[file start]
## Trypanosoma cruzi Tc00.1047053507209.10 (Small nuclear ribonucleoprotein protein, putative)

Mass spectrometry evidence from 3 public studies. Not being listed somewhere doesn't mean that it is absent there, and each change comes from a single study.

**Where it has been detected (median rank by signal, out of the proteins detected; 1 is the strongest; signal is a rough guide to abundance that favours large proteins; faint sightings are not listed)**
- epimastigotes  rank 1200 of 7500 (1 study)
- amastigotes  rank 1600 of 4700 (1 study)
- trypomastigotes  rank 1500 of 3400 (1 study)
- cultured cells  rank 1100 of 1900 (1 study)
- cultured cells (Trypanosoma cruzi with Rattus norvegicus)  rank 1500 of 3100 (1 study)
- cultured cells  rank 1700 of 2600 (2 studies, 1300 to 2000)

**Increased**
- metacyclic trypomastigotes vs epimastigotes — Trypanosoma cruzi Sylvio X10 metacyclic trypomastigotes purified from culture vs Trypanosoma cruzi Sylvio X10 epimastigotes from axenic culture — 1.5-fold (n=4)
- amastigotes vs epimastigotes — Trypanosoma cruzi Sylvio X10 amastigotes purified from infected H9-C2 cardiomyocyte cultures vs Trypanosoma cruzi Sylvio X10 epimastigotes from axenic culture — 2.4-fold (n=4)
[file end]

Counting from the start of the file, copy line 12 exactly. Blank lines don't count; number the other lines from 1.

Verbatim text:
- amastigotes vs epimastigotes — Trypanosoma cruzi Sylvio X10 amastigotes purified from infected H9-C2 cardiomyocyte cultures vs Trypanosoma cruzi Sylvio X10 epimastigotes from axenic culture — 2.4-fold (n=4)